Migraine is comorbid with multiple sclerosis and associated with a more symptomatic MS course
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The objectives of this study were: (1) to assess relative frequency of migraine in multiple sclerosis (MS) patients using the validated self-administered diagnostic questionnaire, and to compare the migraine rates in MS outpatients to age- and gender-matched historical population controls; (2) to compare clinical and radiographic characteristics in MS patients with migraine and headache-free MS patients. Kister I, Caminero AB, Monteith TS, Soliman A, Bacon TE, Bacon JH, Kalina JT, Inglese M, Herbert J, Lipton RB. J Headache Pain. 2010 Jul 13. [Epub ahead of print]
Researchers from the Department of Neurology, NYU-MS Care Center, NYU School of Medicine, conducted a cross-sectional study to assess the demographic profiles, headache features and clinical characteristics of MS patients attending a MS clinic using a questionnaire based on the American Migraine Prevalence and Prevention (AMPP) study. The relative frequency of migraine was compared in MS clinic patients and AMPP cohort. Clinical and radiographic features in MS patients with migraine to an MS control group without headache were also compared. Among 204 MS patients, the relative frequency of migraine was threefold higher than in population controls both for women [55.7 vs. 17.1%; prevalence ratio (PR) = 3.26, p < 0.001] and men (18.4 vs. 5.6%; PR = 3.29, p < 0.001). In a series of logistic regression models that controlled for age, gender, disease duration, beta-interferon use, and depression, migraine in MS patients was significantly associated (p < 0.01) with trigeminal and occipital neuralgia, facial pain, Lhermitte's sign, temporomandibular joint pain, non-headache pain and a past history of depression. Migraine status was not significantly associated with disability on patient-derived disability steps scale or T2 lesion burden on brain MRI.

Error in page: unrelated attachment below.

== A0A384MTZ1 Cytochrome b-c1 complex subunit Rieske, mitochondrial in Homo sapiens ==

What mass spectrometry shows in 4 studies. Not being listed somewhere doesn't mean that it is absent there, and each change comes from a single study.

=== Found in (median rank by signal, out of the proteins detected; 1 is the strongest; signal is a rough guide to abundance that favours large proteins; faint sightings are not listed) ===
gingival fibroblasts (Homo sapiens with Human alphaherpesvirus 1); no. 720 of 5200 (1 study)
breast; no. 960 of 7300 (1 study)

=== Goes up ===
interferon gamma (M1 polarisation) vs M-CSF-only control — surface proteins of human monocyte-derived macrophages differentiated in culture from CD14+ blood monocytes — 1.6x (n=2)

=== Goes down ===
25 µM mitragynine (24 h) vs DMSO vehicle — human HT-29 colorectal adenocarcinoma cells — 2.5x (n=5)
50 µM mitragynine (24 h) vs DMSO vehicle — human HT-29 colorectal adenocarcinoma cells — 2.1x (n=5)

Authors conclude that , migraine is three-times more common in MS
clinic patients than in general population. MS-migraine group was
more symptomatic than the MS-no headache group.